Now that Robert A.M. Stern and Charles Gwathmey have done their part of save Paul Rudolph‘s famous Art and Architecture Building on Yale‘s campus (even if it hasn’t always been so well received), the Boston Globe wonders if it might be worth it to try giving an overhaul to Boston’s famous “Brutalist” style building, City Hall, the take-no-guff 1967 creation of Kallmann McKinnell & Knowles‘. The paper argues that now that they’ve seen what was done with Rudolph’s often-discussed though all but guaranteed to set a date with a wrecking ball before Stern and Gwathmey stepped in, they’ve started to reconsider the city’s menacing administrative hub, wondering if maybe everyone’s been too hard on it over the years, that there’s some updating potential underneath. It’s a lot of talk more about Rudolph, his building, and its restoration, but here the basic thesis for the interesting reevaluation:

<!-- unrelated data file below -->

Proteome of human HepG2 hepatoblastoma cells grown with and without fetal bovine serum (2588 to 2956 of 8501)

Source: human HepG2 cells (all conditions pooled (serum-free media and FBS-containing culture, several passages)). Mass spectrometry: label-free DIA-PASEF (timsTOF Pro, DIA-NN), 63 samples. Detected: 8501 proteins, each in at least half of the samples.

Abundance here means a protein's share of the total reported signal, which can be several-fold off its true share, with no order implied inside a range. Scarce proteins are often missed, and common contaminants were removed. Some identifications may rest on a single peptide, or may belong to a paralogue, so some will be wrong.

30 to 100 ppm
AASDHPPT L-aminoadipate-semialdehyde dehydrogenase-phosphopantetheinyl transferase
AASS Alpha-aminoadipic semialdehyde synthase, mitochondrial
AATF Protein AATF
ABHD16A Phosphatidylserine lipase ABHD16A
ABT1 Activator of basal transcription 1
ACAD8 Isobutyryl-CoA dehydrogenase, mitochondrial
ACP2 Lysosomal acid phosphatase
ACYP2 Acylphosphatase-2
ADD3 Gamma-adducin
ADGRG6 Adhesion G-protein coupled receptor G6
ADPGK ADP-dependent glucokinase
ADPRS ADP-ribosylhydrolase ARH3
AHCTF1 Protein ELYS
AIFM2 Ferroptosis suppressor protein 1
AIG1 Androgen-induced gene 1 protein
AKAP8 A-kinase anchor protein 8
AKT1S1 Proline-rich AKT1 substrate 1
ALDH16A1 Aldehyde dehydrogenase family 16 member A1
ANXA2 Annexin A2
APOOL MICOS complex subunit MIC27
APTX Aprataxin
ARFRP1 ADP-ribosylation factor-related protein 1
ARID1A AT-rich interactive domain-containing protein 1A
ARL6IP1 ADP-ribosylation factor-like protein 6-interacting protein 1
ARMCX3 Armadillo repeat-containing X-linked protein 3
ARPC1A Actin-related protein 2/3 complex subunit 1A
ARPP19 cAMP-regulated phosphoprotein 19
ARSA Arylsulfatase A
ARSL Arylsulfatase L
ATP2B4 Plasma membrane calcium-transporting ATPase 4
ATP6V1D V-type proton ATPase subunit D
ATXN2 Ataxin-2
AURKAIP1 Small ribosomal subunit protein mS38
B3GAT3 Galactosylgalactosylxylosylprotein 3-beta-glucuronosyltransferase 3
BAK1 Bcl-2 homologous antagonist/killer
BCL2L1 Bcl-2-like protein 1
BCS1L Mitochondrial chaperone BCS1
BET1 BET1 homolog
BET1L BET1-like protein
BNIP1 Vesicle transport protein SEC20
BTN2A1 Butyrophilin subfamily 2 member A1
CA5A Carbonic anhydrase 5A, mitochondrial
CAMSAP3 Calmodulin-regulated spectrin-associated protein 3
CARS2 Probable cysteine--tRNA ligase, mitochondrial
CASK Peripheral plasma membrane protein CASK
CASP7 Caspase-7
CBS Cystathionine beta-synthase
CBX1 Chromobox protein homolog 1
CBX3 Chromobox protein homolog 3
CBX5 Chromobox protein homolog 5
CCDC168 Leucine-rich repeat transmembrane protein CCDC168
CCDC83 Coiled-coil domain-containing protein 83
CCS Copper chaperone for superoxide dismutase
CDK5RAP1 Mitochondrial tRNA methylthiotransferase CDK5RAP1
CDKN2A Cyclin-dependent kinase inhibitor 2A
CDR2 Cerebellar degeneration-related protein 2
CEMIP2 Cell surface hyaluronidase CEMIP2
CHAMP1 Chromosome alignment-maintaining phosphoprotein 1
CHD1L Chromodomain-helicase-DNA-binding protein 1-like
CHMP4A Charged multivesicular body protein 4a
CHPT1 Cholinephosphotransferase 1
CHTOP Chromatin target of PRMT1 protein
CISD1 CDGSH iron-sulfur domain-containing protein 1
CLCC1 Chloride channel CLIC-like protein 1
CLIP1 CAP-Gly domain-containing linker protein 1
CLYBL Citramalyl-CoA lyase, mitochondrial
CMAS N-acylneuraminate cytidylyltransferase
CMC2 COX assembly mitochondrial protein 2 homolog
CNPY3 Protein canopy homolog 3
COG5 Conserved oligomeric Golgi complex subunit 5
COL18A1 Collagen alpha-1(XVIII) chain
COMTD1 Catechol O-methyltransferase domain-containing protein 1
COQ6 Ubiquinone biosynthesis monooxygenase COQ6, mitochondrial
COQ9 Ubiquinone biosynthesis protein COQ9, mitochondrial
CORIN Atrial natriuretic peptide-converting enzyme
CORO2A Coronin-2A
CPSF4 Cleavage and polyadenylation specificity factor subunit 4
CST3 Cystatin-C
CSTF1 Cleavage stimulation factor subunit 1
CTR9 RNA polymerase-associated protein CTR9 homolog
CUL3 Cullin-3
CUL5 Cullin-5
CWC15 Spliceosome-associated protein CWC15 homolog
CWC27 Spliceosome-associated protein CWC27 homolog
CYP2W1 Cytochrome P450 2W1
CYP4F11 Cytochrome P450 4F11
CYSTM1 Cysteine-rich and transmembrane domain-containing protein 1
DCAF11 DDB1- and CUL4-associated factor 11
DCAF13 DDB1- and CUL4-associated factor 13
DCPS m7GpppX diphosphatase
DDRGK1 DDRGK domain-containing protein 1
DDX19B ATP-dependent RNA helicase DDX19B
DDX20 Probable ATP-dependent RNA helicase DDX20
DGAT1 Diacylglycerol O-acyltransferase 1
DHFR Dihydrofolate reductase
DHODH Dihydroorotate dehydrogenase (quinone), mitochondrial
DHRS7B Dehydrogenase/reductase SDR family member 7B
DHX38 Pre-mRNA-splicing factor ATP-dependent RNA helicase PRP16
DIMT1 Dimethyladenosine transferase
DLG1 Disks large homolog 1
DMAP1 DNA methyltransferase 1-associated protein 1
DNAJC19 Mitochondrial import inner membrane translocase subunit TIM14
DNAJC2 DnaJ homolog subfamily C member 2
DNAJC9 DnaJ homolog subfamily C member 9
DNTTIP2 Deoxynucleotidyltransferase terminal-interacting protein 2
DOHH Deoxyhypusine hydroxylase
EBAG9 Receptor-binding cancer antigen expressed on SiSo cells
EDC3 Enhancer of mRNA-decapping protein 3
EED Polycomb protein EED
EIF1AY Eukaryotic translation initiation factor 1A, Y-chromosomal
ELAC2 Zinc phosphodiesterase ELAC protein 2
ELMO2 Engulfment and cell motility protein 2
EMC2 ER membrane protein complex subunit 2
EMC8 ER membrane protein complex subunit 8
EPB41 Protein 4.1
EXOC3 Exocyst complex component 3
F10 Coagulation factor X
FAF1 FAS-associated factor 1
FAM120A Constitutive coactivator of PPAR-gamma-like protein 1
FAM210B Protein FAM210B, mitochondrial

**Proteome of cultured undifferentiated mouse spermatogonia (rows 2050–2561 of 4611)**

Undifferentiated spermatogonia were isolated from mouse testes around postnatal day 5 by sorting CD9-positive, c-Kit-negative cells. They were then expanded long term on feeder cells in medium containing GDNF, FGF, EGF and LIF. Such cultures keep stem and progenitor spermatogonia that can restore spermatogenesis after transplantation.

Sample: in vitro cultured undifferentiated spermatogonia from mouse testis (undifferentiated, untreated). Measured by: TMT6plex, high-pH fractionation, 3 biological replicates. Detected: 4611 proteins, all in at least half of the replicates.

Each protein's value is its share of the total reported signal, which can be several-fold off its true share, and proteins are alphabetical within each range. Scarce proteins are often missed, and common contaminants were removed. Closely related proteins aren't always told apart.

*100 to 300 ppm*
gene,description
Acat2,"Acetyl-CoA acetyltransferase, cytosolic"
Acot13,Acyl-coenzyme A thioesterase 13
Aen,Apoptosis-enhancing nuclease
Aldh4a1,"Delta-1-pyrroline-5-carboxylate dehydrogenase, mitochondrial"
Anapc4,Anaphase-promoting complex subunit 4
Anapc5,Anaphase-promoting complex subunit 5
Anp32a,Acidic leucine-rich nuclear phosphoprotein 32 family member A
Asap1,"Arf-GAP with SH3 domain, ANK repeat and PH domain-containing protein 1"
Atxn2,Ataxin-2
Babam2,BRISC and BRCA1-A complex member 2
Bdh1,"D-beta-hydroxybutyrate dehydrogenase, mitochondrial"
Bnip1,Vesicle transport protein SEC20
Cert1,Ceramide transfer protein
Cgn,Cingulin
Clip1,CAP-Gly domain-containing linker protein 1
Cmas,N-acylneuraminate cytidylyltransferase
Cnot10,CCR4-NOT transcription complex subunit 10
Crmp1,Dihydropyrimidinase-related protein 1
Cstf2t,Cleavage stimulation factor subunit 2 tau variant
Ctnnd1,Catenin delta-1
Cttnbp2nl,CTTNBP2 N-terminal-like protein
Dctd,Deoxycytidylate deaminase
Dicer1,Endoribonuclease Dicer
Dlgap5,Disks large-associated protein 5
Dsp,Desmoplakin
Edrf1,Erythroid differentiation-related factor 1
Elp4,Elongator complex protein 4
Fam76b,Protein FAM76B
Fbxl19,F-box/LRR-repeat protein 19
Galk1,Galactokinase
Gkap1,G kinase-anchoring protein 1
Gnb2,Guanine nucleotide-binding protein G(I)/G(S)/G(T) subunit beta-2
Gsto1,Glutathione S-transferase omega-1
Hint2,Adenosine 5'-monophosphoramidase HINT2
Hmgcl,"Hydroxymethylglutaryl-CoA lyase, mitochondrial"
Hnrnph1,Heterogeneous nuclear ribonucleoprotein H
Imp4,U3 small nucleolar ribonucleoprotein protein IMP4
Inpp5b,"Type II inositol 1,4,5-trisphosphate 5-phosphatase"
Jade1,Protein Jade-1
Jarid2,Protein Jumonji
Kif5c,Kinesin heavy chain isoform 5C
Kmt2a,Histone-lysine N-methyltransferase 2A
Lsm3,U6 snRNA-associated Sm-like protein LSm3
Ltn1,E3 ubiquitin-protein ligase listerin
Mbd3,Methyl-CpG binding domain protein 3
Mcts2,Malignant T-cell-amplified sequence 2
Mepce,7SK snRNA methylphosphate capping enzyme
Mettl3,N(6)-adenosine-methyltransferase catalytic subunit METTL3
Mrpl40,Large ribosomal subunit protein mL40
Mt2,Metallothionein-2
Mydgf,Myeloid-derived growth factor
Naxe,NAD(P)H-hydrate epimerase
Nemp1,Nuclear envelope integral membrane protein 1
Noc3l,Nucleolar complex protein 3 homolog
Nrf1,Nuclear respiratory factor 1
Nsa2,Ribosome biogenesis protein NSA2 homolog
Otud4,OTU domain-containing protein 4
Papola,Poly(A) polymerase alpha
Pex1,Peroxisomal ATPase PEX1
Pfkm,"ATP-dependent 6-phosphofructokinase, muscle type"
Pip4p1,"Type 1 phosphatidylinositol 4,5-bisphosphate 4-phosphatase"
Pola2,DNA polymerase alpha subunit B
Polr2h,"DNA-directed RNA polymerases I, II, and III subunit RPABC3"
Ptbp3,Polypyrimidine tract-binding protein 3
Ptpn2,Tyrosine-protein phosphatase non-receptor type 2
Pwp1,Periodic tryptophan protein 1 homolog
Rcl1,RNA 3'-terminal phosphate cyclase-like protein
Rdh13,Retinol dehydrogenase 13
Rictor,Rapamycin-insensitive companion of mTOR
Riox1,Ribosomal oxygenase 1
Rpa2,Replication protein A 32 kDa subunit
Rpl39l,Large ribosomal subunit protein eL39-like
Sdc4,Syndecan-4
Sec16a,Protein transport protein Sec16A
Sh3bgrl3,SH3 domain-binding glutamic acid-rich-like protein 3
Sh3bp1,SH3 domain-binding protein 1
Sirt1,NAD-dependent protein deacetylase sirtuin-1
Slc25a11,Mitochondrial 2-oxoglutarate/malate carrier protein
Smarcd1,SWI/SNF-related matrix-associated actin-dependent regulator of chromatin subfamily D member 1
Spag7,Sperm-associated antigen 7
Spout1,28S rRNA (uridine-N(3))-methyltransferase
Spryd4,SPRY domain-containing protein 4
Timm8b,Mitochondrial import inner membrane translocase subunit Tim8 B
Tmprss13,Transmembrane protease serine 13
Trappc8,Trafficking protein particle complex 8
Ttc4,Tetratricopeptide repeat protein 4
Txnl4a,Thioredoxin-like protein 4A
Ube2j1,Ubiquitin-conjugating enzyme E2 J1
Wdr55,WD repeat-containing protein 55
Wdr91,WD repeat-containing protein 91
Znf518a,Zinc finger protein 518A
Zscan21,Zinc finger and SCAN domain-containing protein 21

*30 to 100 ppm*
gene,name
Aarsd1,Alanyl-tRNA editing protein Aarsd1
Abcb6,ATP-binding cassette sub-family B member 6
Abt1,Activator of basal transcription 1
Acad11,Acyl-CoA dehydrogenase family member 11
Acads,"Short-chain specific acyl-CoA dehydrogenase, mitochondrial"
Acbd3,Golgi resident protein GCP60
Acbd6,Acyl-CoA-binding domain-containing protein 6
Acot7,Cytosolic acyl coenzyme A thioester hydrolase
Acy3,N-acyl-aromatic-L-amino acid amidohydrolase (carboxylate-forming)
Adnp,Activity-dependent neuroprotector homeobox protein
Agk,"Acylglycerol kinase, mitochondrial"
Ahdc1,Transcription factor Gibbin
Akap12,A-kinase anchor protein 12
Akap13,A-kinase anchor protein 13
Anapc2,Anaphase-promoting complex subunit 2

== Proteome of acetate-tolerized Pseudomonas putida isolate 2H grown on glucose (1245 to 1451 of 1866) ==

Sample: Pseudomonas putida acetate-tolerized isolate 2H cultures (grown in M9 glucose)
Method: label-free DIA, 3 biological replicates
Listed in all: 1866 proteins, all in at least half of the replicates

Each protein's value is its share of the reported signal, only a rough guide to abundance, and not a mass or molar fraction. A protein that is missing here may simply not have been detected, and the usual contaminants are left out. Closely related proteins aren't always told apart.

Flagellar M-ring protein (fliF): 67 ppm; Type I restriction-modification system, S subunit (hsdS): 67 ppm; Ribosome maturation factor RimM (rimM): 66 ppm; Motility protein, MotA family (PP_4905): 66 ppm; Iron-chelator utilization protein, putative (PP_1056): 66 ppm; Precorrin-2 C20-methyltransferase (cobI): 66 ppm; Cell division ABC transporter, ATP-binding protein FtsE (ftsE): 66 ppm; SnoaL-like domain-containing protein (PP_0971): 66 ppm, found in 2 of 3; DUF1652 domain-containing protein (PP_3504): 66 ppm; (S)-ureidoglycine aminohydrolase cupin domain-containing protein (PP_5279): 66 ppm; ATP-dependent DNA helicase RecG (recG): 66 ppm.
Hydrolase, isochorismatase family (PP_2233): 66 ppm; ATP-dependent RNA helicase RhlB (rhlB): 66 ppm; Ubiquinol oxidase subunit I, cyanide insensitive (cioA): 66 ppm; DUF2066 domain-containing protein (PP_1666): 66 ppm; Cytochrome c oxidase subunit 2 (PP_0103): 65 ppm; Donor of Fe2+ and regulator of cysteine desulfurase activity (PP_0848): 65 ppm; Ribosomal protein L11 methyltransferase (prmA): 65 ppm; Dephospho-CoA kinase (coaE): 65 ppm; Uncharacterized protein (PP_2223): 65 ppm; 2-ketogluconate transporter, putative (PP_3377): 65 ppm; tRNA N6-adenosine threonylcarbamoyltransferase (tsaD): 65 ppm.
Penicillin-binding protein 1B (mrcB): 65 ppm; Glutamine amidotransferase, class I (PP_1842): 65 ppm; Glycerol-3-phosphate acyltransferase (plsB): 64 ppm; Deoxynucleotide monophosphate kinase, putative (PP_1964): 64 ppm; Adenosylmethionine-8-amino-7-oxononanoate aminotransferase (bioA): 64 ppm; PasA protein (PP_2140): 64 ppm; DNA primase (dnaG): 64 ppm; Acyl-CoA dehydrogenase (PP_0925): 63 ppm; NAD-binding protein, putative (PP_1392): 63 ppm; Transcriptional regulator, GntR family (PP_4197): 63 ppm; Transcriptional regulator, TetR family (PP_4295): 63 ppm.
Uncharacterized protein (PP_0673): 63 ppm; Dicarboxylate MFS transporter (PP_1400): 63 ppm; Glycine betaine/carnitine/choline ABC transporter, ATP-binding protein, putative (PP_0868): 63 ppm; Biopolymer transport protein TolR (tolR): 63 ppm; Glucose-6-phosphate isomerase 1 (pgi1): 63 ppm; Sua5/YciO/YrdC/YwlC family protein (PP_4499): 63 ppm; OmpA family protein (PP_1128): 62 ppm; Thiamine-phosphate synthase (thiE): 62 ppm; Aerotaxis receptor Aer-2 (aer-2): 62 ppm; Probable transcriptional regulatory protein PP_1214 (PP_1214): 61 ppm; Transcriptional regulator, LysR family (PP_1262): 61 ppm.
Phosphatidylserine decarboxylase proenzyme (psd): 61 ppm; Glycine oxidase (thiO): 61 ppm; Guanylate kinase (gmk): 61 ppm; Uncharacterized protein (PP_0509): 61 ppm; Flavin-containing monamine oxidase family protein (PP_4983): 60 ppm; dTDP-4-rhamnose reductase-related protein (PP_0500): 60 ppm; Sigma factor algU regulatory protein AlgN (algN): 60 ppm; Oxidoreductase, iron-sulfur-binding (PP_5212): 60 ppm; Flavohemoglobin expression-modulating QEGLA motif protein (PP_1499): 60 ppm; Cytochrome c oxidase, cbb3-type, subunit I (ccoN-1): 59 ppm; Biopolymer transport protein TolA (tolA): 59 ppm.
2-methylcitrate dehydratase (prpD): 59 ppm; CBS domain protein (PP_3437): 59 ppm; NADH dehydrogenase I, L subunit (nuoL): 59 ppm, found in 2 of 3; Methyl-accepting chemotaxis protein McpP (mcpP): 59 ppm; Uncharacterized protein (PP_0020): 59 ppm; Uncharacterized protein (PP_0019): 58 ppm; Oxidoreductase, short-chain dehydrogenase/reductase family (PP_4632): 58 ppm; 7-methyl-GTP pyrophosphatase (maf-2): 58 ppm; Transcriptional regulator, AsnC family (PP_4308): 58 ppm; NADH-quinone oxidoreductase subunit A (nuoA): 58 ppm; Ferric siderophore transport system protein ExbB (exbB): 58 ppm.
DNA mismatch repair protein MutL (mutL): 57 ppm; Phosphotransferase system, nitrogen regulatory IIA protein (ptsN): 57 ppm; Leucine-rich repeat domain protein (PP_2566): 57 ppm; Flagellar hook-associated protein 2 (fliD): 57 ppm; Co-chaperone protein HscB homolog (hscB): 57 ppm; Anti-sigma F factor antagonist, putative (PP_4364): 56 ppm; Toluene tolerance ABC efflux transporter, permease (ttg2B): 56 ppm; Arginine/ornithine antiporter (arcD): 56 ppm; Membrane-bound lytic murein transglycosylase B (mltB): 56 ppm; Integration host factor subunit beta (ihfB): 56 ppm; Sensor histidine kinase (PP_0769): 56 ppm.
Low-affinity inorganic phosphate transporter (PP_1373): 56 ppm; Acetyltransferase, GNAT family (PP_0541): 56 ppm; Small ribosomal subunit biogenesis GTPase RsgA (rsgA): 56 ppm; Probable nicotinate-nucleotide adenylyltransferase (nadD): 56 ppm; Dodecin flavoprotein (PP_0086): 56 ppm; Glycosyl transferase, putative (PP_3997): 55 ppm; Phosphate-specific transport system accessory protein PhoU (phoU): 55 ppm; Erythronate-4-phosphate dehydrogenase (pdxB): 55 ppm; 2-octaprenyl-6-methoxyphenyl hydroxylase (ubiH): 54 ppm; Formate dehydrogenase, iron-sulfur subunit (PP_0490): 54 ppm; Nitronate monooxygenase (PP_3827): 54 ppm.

The lesson for Boston is a simple one. A Brutalist building doesn’t have to be depressing. It can be a magnificent work of architecture. It just needs some imagination, some love, and some care – exactly the benefits our City Hall has never had.